Dessert
Lachlan tells the gathered diners that his dessert “doesn’t need a spiel”. I guess he’s trying to parry Michael’s tactic. He’s offering a strawberry frangipane tart with yoghurt semifreddo. “It almost has a meat-like taste,” says James. “Like steak tartare!” says Kelly. How awful!

Michael’s having trouble plating up his dessert as it has “more elements than I have hands, or patience”. It’s balsamic marinated strawberries with basil gelato and chocolate creme fraiche, which sounds a little confused to me. He “flatters” a “cute girl” into helping him out. “How’s this cheating? Women helping me is never cheating! Ah, maybe to my wife!” I don’t like him. It gets mostly positive comments, however Gael doesn’t like “lawn cuttings” in her dessert.

Rick is serving a lemon panna cotta with ginger, macadamia, coconut and pineapple. Jay tells Kelly that a good panna cotta “is meant to wobble like a woman’s breasts”. It might be more helpful at this point to point out to a number of the people assembled that a woman’s breasts should wobble like a good panna cotta. It would be news to most of them, I fear. The judges agree that this is a good panna cotta, although I think I catch Kelly glancing at her breasts for confirmation.

Nils’ dessert is a chocolate goat cheese ganache, cara cara orange gel and lapsang (sic) cream. Diners are divided – one woman doesn’t want to take a second bite, but its “challenging” nature gets a tick from another. The smoke is giving James sense-memory of bacon and I understand him on this. There are still bottles of Belgian smoked ale in the cupboard from a brew years ago – I can’t drink it as it reminds me too much of cheesy-bacon-balls. I need chocolate to clear my memory now.

Critics Table

Michael is praised by James for the starter, but Gael notes the knife issue with the prawn. Michael’s response is that he left the shell on the tail to use as a handle, which makes sense. Why didn’t Gael think of that, or was she saving her meat-hooks for Lachlan’s salad? Gael recycles her stupid “lawn cuttings” comment again and Michael laughs sycophantically. Seriously, Gael, you’re a food critic – do you really think of herbs as “lawn cuttings”?

Nils seems taken by surprise by Jay’s glowing assessment of his starter. He explains the technique for the fish and James comments that it was a bit “intensely fishy”. Gael and Jay immediately kybosh that idea. The judges agree that the dessert was the least successful part, but Nils explains the smoky-Sweden connection and, whilst they’re not persuaded to change their opinion, it seems they appreciate the idea behind the dish more now.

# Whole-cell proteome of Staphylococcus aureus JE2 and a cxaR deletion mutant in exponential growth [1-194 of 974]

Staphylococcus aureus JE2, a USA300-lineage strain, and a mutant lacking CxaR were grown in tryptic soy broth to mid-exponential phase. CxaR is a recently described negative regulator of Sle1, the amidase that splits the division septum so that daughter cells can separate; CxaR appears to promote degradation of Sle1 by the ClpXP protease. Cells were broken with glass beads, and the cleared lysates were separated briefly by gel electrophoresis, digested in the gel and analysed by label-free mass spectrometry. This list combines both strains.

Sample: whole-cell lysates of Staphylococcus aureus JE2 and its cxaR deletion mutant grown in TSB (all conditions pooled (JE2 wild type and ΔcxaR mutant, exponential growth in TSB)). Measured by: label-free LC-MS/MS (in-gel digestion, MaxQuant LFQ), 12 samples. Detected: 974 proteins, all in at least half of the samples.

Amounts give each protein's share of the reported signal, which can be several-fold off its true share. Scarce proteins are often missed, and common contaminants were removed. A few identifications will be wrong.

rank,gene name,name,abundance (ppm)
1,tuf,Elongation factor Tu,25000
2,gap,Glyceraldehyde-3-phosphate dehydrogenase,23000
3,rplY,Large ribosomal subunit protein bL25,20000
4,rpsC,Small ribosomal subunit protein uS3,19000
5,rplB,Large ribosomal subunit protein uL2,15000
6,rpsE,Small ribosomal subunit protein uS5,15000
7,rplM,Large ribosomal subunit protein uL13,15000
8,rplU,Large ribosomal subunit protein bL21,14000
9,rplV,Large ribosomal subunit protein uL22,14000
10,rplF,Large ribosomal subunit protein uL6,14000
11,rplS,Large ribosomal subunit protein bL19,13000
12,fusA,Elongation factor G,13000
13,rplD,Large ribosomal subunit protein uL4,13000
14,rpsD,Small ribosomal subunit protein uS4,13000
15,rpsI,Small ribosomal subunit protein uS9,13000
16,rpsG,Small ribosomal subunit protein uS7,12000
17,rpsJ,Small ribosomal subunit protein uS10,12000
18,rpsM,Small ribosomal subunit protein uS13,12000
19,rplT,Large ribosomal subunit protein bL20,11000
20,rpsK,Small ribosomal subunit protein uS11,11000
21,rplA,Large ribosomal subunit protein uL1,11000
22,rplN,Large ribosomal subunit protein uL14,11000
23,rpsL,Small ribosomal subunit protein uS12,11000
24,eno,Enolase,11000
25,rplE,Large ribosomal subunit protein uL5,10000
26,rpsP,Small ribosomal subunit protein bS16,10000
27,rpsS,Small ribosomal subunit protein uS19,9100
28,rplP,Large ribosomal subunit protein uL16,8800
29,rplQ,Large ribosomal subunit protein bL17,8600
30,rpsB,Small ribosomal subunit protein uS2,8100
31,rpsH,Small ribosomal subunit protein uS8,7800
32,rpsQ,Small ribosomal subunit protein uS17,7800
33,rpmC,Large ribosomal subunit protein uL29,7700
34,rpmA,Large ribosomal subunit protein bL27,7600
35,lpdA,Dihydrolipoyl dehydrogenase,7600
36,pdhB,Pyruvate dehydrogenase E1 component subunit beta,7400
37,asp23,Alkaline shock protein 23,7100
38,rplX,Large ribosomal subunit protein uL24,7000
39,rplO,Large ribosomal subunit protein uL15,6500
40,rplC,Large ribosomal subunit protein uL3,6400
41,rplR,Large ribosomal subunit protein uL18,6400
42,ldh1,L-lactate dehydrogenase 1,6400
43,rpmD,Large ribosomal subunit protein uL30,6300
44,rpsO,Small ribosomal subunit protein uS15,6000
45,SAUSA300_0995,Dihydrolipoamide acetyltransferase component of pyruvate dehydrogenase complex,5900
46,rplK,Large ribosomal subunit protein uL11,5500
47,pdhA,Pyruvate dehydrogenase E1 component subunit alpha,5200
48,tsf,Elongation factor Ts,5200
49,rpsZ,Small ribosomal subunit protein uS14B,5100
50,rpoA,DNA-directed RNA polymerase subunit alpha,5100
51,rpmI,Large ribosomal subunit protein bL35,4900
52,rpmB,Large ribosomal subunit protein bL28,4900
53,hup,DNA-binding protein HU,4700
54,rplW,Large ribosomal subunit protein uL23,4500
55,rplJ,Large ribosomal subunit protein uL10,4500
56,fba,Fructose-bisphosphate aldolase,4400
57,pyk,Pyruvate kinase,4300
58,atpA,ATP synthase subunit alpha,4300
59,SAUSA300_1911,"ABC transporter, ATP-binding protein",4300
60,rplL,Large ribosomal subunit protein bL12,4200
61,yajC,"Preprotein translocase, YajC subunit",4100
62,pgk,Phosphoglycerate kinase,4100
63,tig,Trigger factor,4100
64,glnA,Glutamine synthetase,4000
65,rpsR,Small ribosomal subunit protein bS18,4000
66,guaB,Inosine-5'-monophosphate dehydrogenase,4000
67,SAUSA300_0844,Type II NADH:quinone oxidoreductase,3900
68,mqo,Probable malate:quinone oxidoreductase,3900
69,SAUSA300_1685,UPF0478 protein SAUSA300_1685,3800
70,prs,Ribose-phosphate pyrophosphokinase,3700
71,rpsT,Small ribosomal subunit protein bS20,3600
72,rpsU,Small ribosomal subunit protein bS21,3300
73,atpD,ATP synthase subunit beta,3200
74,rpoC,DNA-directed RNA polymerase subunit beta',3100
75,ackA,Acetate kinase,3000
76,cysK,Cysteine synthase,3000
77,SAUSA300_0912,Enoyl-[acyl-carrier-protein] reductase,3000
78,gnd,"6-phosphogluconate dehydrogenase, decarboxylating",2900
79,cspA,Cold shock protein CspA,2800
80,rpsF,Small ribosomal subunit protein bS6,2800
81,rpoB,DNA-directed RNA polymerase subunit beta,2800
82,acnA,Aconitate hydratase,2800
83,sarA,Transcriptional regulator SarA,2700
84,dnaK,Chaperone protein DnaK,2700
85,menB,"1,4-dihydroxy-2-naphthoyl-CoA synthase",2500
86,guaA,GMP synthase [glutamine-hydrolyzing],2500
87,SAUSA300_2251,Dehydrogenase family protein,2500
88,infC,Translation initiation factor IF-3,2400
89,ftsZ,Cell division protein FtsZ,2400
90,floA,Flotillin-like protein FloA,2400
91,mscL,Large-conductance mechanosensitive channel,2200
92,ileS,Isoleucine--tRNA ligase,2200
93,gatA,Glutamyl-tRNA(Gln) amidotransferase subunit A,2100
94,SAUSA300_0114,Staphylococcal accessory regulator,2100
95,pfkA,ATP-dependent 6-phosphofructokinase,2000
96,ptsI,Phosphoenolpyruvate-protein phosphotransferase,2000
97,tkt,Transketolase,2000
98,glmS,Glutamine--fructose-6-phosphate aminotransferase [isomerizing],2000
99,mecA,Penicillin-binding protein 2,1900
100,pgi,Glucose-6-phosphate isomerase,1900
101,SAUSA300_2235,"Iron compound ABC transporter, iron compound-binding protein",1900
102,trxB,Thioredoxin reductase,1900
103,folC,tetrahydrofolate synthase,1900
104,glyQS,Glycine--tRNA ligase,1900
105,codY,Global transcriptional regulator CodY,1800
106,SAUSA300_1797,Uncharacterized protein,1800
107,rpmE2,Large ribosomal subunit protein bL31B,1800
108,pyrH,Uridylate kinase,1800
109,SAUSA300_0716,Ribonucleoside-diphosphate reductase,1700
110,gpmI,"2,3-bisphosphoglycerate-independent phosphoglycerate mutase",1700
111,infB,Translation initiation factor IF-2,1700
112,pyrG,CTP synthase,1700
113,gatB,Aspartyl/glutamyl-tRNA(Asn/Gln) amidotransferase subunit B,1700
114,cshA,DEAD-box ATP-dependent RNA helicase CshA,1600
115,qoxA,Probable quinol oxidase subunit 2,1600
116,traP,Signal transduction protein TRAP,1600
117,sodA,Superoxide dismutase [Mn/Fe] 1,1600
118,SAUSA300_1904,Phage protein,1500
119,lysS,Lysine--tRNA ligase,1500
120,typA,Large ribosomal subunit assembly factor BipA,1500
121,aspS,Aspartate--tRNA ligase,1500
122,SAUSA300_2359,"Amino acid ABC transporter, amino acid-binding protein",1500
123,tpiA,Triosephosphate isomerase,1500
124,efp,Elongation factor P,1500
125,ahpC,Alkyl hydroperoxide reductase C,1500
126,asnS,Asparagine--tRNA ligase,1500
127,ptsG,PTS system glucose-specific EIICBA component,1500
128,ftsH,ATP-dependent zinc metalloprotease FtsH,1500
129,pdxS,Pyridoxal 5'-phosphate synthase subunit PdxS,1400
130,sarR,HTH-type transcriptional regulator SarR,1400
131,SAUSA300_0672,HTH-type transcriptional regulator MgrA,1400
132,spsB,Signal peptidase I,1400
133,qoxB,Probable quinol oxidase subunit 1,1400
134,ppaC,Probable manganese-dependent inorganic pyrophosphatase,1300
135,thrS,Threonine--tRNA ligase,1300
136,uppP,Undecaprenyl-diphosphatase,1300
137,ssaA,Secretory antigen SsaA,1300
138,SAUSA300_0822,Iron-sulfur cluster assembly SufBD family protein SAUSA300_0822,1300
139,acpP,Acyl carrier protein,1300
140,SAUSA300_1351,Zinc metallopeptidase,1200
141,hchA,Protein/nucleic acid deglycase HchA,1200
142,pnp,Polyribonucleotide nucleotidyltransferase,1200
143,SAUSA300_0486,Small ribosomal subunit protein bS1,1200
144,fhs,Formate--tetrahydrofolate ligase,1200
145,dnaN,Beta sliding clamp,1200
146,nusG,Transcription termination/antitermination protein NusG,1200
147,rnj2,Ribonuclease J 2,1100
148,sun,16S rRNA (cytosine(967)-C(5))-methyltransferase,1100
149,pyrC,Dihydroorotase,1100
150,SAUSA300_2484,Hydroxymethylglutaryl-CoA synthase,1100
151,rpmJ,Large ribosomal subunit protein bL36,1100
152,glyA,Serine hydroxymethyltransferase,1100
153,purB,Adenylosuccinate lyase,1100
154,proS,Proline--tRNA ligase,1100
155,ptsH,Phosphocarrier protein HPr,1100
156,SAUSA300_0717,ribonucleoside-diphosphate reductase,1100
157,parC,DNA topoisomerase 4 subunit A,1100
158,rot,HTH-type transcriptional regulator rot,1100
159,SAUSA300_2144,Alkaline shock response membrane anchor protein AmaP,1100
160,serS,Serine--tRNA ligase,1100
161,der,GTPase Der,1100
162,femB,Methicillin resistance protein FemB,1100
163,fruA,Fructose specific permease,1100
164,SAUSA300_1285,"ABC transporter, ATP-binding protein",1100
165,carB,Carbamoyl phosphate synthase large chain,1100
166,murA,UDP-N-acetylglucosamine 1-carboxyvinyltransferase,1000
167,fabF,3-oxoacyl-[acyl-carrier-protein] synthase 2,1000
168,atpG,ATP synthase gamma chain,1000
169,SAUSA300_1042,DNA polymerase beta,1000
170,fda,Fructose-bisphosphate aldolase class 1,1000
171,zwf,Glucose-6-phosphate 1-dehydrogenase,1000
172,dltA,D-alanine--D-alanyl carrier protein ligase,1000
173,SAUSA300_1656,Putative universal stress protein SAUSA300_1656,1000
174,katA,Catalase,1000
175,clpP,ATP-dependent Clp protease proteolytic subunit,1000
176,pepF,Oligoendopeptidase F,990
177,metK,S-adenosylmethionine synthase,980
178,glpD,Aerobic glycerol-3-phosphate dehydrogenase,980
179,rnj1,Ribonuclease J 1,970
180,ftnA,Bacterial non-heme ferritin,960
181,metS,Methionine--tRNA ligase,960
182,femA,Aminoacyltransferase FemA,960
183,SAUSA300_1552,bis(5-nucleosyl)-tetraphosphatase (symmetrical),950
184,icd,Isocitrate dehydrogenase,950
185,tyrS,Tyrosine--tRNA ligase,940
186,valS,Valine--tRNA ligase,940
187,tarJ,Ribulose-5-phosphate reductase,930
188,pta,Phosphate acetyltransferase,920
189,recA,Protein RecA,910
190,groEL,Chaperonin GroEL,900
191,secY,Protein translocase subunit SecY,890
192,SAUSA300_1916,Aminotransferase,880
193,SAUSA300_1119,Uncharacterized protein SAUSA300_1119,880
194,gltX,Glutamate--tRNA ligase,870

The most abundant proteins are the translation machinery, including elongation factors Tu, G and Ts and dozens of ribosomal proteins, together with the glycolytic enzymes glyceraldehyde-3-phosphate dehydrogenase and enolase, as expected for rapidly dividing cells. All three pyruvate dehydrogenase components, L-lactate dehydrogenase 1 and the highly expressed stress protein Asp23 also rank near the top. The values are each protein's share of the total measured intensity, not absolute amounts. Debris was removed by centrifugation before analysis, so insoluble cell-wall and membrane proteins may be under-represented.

The judges let Lachlan rave about his appetiser and offer no comments, then he’s encouraged to talk about the ribs. Jay asks whether he thought strawberries were an improvement over the more traditional pears for a frangipane and seems satisfied with the “seasonality” answer.

Rick doesn’t blow his own trumpet, just acknowledges that it was a challenge and he’s relieved that it’s over. Gael praises the ceviche and Kelly gives props for the brandade. The judges are all blown away when Rick tells them that he created each panna cotta individually. Their little bowing gestures aren’t nearly as queasy-making as when Gary and George did the same to Poh in Masterchef Australia.

Discussion

  • Michael has converted Gael with the basil icecream and she forgives him for the extra oil on the shrimp
  • All Nils dishes were beautiful. He demonstrated his fundamental intelligence. They still don’t like the dessert, but Jay’s impressed that “he fought his corner”
  • Jay “can’t get behind the deep frying of the pineapple”. They’re divided on the short rib and James reiterates the “meat-like quality” he got from the dessert.
  • Rick gets a “blew my mind” from James on the brandade and Gael reiterates her love for the ceviche. We know how they felt about the panna cotta.

Has Rick done enough to overcome his dismal start? If this Rick-centric montage is anything to go by, I’m guessing that he has.

Rick: 17
Lachlan: 15.5

Lachlan, pack your knives

Nils: 17

Ooh, this could be interesting. Or it means that Michael’s through, which will be disappointing.

Michael: 19.5

Michael goes onto the champions round, but Rick has decided that he’s the People’s Choice winner. Whatever gets you through, buddy.